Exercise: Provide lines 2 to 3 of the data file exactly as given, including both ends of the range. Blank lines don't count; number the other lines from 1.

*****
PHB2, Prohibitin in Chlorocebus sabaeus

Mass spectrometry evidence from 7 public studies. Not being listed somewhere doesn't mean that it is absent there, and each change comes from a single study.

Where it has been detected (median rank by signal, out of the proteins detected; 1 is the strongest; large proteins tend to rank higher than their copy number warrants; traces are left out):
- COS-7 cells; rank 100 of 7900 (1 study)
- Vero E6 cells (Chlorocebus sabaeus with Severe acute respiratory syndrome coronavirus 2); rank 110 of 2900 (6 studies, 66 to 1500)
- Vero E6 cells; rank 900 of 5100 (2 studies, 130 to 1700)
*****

Mass spectrometry evidence from 7 public studies. Not being listed somewhere doesn't mean that it is absent there, and each change comes from a single study.

Where it has been detected (median rank by signal, out of the proteins detected; 1 is the strongest; large proteins tend to rank higher than their copy number warrants; traces are left out):